I assumed he was talking about the previous home owner. “Don’t worry. You’ll find all the studs when you fix the closet.”
Buttoning his shirt he looked at me and asked, “Where did you run off to?”
Handing him his belt, “I was putting the closet makeover on your to-do list so you can cross it off when we finish.”
“Thank you,” he said as he kissed me and walked out of the bedroom. “We’ll start designing the new closet tonight. I don’t want to look at my suits hanging over the banister for too long. We should be able to do it this weekend.”
“Wonderful,” I replied trying to sound cheery and feeling my body ache at the thought of another DIY project. Oh well, at least I’ll be getting a new closet.
I blame the taxes. Every year when my husband starts the process of getting things together to do our income taxes things around the house gets a little crazy. It starts with him gathering all of the documents together and pulling those into the tax software that can be pulled in electronically. Once he starts entering data, I usually hear cussing and grumbling and updates being yelled upstairs, such as “we’re in the red. Son-of-a-mother f#$%&!” But this year was different. I didn’t hear cussing or grumbling. We were in the green and the conversation from downstairs was more of “we’re getting money back. We should think about bringing Chris in and painting the downstairs.” Chris is the general contractor that has repaired a section over our garage and built our deck last spring. So I began to think about finishing the man cave-media room.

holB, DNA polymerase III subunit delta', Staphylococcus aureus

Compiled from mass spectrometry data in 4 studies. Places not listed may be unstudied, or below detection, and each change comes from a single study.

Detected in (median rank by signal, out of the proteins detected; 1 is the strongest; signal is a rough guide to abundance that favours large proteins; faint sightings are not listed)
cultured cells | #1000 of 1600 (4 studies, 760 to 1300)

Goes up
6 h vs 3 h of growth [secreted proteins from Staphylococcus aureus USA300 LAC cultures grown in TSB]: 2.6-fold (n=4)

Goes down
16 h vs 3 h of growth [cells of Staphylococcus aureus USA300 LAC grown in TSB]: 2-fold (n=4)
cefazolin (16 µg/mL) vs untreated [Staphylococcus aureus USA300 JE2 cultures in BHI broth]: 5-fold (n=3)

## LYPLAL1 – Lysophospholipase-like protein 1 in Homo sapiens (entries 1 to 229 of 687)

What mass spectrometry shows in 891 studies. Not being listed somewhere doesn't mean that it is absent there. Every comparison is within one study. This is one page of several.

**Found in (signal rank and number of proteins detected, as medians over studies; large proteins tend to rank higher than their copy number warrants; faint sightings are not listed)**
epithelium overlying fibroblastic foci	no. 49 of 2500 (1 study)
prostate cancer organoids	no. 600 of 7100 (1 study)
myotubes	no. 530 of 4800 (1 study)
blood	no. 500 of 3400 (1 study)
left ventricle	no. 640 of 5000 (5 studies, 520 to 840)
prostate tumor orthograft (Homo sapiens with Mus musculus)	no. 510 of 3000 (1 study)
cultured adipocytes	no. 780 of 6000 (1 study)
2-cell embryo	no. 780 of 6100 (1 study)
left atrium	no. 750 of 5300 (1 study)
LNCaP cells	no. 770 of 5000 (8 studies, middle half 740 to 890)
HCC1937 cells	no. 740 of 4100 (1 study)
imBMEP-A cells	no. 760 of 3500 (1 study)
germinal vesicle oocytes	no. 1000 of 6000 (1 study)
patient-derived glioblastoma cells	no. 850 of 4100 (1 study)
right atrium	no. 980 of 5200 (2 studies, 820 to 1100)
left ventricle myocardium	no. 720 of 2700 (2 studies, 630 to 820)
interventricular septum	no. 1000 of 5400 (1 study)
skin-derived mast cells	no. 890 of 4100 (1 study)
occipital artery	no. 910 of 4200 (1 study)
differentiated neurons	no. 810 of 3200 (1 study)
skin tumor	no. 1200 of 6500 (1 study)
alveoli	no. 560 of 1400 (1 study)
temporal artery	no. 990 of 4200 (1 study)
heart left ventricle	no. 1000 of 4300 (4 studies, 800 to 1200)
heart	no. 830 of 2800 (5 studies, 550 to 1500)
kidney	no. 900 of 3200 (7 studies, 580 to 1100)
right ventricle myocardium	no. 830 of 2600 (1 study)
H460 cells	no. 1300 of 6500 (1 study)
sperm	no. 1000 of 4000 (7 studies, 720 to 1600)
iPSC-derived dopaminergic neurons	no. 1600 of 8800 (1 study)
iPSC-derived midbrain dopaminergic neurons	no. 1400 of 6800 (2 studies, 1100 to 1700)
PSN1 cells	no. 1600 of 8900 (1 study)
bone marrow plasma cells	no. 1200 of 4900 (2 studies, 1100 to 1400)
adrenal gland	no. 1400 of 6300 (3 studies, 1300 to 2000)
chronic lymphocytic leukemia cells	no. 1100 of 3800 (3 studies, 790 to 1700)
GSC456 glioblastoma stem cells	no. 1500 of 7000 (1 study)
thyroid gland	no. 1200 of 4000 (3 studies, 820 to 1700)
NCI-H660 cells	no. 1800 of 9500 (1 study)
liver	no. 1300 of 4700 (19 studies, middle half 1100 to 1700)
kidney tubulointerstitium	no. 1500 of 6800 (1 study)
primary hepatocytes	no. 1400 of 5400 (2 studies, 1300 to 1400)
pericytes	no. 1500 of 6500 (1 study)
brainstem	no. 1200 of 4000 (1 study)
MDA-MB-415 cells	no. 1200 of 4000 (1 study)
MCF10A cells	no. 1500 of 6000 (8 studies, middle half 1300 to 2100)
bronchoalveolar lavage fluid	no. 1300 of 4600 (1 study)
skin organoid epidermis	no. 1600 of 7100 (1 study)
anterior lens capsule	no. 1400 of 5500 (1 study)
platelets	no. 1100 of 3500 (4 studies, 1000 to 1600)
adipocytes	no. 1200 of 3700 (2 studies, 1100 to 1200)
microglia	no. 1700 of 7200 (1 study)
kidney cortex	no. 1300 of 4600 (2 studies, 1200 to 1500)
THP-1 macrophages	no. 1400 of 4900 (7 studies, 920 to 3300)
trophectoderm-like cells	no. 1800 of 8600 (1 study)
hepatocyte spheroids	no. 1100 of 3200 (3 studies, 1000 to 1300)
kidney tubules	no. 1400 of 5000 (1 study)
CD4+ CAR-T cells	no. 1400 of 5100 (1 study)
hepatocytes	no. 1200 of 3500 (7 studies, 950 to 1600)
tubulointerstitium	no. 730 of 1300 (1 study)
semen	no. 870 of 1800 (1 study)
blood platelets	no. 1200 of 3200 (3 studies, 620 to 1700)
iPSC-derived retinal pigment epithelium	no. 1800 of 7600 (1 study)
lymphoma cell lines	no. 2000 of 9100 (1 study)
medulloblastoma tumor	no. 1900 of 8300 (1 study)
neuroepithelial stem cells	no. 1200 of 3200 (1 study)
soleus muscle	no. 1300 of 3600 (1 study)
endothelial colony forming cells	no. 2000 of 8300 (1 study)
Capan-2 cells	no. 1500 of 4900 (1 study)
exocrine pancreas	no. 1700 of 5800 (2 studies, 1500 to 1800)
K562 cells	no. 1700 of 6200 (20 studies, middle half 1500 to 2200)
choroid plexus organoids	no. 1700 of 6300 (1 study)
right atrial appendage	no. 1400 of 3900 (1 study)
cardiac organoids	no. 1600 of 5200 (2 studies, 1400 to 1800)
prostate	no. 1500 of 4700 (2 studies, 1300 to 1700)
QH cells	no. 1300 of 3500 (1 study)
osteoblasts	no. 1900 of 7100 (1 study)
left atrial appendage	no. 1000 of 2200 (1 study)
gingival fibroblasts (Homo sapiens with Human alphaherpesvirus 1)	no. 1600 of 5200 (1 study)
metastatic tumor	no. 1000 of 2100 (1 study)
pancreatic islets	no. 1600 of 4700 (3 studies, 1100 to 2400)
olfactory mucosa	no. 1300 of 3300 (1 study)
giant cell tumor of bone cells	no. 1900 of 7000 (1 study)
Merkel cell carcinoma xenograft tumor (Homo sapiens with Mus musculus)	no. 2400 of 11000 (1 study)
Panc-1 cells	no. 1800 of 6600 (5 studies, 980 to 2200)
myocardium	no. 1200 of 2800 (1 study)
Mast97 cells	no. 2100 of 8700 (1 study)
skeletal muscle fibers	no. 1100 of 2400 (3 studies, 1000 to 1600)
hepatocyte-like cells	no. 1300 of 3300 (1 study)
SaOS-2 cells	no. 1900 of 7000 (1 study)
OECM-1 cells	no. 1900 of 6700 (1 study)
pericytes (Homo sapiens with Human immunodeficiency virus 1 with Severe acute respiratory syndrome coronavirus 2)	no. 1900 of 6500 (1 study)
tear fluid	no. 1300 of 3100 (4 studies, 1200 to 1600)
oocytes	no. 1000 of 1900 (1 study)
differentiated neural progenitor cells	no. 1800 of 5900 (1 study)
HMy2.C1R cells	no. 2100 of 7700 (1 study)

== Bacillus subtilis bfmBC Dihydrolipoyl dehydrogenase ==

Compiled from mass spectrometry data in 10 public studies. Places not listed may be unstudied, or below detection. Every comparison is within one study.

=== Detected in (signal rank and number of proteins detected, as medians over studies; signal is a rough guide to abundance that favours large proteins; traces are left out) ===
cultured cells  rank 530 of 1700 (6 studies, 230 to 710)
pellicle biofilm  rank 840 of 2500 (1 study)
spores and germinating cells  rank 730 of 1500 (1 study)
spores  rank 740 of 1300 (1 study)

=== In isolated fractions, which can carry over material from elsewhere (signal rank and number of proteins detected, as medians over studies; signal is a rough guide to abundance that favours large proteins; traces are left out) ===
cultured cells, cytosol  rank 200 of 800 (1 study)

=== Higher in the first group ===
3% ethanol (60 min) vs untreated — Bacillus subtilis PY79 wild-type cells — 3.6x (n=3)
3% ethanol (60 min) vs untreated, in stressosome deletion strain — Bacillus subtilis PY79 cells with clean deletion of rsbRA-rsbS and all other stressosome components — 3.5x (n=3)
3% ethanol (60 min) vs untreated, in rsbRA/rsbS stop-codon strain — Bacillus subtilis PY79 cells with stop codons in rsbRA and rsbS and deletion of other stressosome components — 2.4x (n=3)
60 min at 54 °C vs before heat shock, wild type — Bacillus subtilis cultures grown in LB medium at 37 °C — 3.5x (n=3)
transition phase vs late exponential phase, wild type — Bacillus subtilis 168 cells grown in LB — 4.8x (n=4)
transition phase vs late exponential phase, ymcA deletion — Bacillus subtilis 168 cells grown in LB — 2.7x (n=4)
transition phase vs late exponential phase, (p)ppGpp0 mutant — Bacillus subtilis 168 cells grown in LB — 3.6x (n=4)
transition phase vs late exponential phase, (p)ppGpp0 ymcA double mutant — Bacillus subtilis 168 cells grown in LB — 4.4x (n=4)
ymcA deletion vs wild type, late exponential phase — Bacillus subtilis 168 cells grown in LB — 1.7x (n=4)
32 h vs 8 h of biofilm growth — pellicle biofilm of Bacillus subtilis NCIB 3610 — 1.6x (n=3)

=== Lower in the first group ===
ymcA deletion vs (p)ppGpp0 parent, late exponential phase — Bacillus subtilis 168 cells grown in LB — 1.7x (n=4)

Once the taxes were done, signed and e-filed, the conversation turned to saving money by replacing the ceiling tiles ourselves. Chris would still paint, but we would get the ceiling tiles from the home improvement store down the road and Chris would do everything else. We were picking up the first round of ceiling tiles, I say first round because more would be needed later due to a slight correction that needed to be made (note to self: just because a piece of tile looks like it is half of a big one, it isn’t and it means having to cut a lot of pieces to get the sized needed, which translates to more tile), my husband said that we should pick out colors. “I thought you picked out colors a few weeks ago,” I replied. He did, but that was at another paint store. We needed to find similar colors here, so we picked up paint cards to take home and hang them up around the room. He looked at the colors with all the lights on, just a few lights on and with only the pod lights on. He decided that the colors he liked the best were the first two that he had picked up. Down came all the other sample cards. “We’ll pick up paint samples and see how it looks on the walls,” he said. Of course we will.